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semi-ambivalent
09-30-2011, 02:23 PM
http://www.bloomberg.com/news/2011-09-30/kodak-said-to-weigh-bankruptcy-filing.html

s-a

Athiril
09-30-2011, 02:27 PM
http://online.wsj.com/article/SB10001424052970204138204576603053167627950.html
"As we sit here today, the company has no intention of filing for bankruptcy."


Also from your link

"Perez, who took the helm in 2005, has sharpened Kodak’s focus on the printing business to help revive revenue."

Good decision there..

aldevo
09-30-2011, 02:40 PM
You could see the writing on the wall a week or more ago when they tapped their revolving credit line - which was a suprise to many people.

I think the company has been up for sale from the moment they went after the consumer inkjet market and I believe their strategy had always been to "inconvenience" a Lexmark or HP into acquiring them.

When the emphasis shifted to lawsuits over patent revenue - it was obvious that the end was near and a breakup was certain.

I'm not quite ready to say this is the end of Kodak film - but any group acquiring that division will have to accept some pretty hairy risks from toxic torts for the next century...

Athiril
09-30-2011, 02:42 PM
Well it sounds more like the rest of the company that's not film production is the sinking ship, ironically.

edit:

If the film-production division was hurting the company that bad while the rest of it was fine, it'd obviously be axed or sold off.

If the film-production division was doing bad while the rest of it was fine, that wouldn't be news and their credit/finances would be fine.

I think it's obvious which part of the company is a problem. Not a part we have to worry about.

We have to worry about spill-over effects of decisions on the part we care about, and the rest of the company dragging down the film-division..

Ian Grant
09-30-2011, 03:05 PM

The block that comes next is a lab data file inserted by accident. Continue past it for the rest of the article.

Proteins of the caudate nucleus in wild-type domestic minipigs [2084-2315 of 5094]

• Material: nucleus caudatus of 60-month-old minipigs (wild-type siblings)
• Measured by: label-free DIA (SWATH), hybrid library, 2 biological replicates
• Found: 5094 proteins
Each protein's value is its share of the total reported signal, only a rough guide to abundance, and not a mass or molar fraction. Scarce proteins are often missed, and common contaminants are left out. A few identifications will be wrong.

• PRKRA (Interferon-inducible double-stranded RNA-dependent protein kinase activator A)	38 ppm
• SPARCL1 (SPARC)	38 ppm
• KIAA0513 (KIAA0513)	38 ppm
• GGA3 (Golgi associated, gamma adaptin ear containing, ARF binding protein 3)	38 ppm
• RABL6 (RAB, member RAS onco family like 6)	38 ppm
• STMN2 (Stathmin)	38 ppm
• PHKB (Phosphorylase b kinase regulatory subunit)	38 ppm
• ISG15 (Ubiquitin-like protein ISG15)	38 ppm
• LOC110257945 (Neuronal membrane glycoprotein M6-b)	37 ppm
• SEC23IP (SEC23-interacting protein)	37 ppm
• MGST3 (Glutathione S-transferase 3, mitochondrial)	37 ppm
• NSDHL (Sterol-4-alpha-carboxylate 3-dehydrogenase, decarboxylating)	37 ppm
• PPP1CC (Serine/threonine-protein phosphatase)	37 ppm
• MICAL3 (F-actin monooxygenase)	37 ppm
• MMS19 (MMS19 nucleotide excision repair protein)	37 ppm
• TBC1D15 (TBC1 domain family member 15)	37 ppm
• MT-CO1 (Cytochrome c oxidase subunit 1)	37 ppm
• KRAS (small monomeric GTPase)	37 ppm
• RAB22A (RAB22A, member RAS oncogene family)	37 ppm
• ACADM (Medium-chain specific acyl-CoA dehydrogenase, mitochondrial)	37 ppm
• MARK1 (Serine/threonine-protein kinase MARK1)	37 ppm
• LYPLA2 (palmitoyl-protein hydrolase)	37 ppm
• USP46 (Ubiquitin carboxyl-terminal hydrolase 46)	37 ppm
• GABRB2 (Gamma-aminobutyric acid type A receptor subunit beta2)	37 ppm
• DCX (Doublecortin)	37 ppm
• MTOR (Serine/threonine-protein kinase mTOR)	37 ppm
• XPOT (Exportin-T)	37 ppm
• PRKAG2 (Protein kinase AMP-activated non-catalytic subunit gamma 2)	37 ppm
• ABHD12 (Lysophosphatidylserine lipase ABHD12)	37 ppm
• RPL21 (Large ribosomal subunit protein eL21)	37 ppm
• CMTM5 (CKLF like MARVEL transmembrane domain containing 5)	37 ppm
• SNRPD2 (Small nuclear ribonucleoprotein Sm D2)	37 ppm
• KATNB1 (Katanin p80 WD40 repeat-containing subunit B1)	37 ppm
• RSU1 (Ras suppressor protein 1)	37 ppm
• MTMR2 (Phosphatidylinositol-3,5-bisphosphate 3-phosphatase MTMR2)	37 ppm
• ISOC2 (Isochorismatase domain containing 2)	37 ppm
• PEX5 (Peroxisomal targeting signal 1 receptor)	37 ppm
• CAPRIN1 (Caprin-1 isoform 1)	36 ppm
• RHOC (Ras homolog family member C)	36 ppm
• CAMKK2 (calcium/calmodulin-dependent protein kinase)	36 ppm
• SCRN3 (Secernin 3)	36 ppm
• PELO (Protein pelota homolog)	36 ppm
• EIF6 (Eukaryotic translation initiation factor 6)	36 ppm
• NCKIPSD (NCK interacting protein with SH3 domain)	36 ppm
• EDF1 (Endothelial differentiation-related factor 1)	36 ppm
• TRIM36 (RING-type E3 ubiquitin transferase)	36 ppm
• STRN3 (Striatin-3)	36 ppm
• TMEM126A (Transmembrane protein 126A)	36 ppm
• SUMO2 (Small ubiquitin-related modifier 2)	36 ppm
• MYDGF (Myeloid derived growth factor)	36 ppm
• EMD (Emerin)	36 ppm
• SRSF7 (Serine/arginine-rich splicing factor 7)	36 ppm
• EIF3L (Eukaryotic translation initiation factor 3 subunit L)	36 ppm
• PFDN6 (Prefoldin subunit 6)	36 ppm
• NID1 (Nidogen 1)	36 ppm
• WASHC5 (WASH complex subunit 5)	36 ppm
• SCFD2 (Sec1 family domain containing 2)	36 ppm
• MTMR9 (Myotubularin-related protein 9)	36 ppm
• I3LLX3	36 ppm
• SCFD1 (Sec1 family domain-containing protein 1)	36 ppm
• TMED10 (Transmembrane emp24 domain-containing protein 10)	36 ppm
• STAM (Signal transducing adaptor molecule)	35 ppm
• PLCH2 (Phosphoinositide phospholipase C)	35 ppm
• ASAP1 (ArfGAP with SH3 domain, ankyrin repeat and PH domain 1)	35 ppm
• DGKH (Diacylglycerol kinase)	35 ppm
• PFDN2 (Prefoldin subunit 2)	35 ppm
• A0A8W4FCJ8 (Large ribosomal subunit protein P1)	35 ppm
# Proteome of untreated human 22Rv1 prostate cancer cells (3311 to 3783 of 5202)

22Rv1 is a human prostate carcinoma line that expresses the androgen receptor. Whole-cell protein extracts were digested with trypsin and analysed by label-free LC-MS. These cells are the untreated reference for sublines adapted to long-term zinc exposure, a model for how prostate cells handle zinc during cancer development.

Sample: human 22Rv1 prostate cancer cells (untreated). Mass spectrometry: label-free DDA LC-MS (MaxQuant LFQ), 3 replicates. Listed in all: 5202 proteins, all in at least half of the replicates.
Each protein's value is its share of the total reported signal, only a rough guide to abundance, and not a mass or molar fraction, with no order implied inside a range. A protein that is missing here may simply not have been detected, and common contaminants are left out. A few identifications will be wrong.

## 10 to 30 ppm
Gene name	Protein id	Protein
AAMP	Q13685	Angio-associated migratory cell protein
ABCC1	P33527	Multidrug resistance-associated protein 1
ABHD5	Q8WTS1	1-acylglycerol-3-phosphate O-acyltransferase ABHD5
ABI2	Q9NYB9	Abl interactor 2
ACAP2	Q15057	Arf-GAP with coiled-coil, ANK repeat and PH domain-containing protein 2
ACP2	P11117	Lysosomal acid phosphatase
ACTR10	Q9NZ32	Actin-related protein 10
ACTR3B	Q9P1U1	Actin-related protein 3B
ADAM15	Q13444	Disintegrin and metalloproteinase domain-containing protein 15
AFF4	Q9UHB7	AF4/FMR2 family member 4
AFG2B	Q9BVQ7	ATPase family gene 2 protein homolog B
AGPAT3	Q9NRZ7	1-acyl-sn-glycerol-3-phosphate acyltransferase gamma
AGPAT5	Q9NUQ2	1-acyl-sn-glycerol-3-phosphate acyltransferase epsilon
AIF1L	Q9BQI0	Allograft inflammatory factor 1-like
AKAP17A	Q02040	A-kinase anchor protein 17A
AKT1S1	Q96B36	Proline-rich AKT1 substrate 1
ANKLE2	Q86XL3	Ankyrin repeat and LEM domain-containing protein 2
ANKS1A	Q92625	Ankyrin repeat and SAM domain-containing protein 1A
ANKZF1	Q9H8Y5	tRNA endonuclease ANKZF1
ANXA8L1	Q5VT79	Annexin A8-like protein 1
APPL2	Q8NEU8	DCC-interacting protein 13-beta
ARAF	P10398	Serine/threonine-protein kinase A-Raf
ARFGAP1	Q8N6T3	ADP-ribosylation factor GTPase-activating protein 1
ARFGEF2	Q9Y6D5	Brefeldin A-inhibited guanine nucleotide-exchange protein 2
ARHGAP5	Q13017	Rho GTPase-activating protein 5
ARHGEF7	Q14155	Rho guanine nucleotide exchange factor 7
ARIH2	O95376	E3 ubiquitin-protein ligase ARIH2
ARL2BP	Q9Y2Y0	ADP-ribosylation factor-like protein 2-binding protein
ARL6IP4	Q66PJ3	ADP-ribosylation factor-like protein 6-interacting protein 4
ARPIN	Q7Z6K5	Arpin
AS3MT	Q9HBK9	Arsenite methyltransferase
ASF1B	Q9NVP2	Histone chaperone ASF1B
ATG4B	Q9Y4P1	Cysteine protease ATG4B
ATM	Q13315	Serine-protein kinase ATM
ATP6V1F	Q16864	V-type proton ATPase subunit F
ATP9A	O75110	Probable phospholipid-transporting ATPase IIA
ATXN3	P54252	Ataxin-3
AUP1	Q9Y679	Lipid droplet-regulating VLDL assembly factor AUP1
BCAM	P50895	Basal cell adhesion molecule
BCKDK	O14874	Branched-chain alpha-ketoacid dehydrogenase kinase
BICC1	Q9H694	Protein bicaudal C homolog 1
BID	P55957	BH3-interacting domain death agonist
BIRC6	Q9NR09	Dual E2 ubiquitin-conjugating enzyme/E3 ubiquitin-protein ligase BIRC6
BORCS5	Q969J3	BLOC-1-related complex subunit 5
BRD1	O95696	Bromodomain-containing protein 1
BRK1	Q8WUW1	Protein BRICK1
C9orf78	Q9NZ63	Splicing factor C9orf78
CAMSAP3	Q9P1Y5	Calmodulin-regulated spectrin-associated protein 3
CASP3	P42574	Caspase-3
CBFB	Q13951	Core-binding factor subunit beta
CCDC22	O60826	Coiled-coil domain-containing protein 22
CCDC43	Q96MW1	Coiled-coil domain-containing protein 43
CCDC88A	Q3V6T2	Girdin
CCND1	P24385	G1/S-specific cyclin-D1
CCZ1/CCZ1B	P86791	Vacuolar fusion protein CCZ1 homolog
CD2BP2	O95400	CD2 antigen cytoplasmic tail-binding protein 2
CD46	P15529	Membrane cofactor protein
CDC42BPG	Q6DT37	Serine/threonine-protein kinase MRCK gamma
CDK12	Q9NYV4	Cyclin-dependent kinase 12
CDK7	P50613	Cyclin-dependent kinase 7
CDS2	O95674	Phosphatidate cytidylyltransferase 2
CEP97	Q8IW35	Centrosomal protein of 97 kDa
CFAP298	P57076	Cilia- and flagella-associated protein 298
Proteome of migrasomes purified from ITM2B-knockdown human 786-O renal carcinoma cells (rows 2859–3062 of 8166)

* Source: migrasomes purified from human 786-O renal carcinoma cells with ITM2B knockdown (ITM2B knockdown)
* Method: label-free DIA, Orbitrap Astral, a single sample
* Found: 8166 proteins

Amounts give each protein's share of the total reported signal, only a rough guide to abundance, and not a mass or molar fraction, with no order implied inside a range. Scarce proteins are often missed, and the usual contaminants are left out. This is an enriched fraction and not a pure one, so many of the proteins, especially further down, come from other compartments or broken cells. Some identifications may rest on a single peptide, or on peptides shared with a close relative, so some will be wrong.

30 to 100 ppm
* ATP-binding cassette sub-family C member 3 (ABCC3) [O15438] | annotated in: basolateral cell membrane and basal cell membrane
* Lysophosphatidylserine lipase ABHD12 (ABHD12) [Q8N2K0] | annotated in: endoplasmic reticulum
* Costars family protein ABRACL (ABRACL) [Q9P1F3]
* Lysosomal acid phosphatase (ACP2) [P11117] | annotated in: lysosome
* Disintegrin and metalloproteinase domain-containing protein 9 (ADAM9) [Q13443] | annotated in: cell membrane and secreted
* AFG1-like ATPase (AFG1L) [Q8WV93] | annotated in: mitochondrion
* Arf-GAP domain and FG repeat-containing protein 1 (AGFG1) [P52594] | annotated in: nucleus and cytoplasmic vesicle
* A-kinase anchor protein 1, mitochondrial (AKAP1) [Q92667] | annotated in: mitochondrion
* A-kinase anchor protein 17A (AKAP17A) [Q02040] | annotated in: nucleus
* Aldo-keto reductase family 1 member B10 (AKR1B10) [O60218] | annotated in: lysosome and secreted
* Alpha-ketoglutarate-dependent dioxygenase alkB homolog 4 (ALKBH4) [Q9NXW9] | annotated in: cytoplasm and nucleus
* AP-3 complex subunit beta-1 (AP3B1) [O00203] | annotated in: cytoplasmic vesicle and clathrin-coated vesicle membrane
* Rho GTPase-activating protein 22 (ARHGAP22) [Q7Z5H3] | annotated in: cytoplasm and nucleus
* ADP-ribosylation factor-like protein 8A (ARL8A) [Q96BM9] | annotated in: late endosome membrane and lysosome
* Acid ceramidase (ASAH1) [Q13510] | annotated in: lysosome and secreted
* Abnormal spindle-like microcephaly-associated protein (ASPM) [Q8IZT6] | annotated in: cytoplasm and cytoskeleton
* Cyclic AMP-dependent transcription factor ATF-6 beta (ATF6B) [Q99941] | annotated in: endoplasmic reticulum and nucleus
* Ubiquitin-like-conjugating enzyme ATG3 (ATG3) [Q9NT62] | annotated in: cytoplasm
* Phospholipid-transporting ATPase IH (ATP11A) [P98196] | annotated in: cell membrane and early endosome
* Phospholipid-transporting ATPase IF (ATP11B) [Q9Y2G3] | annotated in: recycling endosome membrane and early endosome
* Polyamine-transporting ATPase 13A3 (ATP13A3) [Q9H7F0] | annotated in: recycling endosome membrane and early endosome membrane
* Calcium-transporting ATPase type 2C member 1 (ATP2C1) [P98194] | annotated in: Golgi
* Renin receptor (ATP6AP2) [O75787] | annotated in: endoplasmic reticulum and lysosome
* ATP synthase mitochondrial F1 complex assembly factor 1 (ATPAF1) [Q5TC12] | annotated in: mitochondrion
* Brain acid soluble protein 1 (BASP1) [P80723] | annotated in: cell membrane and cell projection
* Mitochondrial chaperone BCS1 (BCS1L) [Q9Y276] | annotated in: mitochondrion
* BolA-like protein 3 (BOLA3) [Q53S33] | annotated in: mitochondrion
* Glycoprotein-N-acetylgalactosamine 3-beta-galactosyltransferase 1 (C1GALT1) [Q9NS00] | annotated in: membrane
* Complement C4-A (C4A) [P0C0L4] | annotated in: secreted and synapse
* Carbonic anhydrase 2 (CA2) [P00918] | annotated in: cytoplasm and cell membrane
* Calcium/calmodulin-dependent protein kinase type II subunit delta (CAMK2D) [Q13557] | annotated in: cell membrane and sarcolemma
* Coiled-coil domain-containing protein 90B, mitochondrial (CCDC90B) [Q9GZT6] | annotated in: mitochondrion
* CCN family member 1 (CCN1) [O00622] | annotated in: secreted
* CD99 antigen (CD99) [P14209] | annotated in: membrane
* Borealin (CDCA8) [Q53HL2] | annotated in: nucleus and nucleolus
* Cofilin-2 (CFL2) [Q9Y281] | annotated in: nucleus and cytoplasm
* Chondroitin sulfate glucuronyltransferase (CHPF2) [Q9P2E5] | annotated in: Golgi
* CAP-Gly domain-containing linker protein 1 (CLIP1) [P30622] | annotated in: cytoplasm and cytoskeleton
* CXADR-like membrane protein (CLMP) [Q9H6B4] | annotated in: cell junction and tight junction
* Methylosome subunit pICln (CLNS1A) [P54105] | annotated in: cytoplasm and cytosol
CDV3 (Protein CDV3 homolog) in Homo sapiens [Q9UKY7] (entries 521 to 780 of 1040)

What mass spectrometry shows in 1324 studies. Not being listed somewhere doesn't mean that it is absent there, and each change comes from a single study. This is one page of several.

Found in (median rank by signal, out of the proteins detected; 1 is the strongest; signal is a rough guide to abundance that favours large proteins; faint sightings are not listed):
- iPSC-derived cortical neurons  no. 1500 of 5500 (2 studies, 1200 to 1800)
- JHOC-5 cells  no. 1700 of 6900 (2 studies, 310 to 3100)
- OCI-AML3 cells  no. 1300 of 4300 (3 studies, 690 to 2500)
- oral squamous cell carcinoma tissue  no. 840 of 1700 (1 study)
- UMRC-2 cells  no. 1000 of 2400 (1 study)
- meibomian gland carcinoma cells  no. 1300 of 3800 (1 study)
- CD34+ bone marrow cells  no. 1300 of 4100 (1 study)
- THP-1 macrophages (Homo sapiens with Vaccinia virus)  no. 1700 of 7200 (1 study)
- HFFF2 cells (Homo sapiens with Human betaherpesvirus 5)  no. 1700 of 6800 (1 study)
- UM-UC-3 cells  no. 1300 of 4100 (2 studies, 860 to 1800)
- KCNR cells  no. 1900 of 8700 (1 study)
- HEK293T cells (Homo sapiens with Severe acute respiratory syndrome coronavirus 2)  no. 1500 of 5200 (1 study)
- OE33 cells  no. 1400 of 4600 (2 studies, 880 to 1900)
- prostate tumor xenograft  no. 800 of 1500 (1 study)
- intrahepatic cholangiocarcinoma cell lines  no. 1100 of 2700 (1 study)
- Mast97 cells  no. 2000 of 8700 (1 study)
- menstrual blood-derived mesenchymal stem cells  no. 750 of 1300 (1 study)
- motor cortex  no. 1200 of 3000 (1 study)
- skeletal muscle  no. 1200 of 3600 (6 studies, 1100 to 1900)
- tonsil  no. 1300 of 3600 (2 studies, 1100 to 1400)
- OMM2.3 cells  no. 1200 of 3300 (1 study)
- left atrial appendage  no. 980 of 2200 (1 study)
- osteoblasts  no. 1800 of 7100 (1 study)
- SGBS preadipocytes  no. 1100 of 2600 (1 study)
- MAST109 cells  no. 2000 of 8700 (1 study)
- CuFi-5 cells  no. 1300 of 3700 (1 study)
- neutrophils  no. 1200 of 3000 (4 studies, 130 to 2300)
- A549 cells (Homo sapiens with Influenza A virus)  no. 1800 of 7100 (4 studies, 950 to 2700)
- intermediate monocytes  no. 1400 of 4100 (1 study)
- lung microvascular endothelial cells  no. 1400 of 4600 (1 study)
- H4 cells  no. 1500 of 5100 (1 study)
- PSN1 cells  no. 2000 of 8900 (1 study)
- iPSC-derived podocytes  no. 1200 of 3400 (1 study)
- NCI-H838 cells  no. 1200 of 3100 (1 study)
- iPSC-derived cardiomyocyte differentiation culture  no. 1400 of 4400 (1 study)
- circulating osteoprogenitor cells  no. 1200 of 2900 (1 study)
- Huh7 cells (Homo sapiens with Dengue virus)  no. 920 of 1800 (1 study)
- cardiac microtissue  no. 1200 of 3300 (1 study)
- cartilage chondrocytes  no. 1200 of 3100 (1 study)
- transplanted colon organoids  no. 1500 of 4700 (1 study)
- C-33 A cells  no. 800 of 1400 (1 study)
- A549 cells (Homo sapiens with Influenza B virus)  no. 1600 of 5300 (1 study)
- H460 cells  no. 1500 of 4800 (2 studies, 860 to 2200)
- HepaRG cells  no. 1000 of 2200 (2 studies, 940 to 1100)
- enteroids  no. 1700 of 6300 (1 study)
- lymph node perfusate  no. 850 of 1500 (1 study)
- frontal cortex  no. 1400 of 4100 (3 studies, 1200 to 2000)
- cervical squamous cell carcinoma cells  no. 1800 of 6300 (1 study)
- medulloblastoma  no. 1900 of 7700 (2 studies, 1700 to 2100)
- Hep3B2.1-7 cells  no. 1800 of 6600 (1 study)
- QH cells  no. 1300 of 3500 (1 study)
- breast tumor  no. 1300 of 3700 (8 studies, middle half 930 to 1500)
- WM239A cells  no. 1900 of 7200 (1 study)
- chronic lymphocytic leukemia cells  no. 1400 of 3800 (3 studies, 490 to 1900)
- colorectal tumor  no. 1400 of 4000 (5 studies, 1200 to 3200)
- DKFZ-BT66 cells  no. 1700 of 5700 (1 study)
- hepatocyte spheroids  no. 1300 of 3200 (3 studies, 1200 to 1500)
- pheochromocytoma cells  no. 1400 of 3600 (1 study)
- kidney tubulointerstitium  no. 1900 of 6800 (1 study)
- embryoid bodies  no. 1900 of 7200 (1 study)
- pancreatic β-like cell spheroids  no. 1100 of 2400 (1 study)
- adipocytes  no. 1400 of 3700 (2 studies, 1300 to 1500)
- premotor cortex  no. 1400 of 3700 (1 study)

Poor management for many years and no focus on how to take the company forward in the consumer market compounded by an extremely poor choice of CEO in Perez has brough t this on.

Ian

semi-ambivalent
09-30-2011, 03:10 PM
You could see the writing on the wall a week or more ago when they tapped their revolving credit line - which was a suprise to many people.

I think the company has been up for sale from the moment they went after the consumer inkjet market and I believe their strategy had always been to "inconvenience" a Lexmark or HP into acquiring them.

When the emphasis shifted to lawsuits over patent revenue - it was obvious that the end was near and a breakup was certain.

I'm not quite ready to say this is the end of Kodak film - but any group acquiring that division will have to accept some pretty hairy risks from toxic torts for the next century...

I think the Bloomberg piece mentions the possibility of bankruptcy as a way to lessen chances of issues with the transfer of intellectual property, so as to make their patents more attractive. I'll re-read it later, but I agree, it looks pretty grim for the company as it is now.

Open letter to Kodak: If you keep making Tri-X I'll keep buying it. Probably some other stuff too.

CGW
09-30-2011, 03:19 PM
Please, not another 300 "magical thinking" posts on what ails Kodak along with home remedies.

MaximusM3
09-30-2011, 03:20 PM
Regardless of shooting or not shooting film, it is an absolute crying shame and disaster that such a great name and company, one of the truly greatest in the world from an historic standpoint, is going down the tubes this way. Extremely sad, really, and that's whether you love or hate Kodak.

Athiril
09-30-2011, 03:20 PM
I don't think this is grim for the film division, I think it threatens the film division only indirectly as a result of what happens to the sinking ship part of the company.

In any case I wrote elsewhere that;

The article states Kodak has 19,000 worldwide employees. Nikon has estimated theirs about 25,000. Which is a comparable size. Nikon specialise in optical devices and cameras/lenses. Their public presence is basically only cameras/lenses and sporting optical devices (to a small extent, those with that interest know about it, Joe Bloggs not so much). Kodak generalise. Nikon's public presence dwarfs all of Kodak's generalisations/wide spread business.

Canon generalise. At 2007, their number of employees was put at 130,000. I guess you could say Canon does what Kodak is/was trying to do.


But they have more employees to put behind each branch of generalisation vs Kodak, as well as their products don't suck that much (for what they are) vs Kodak's.

wblynch
09-30-2011, 03:25 PM
Thank the American MBA. The root of our problems since 1975.

For such an intelligent country how can we continually produce such disastrous business managers?

Prest_400
09-30-2011, 03:37 PM
It seems unbelievable.
The 131 year old Yellow Giant, who pioneered film photography and became a culture icon is about to...

I hope whatever the outcome is, it will be good for the employees and the film industry. We saw it coming, but it lived until now. Let's see what will go on.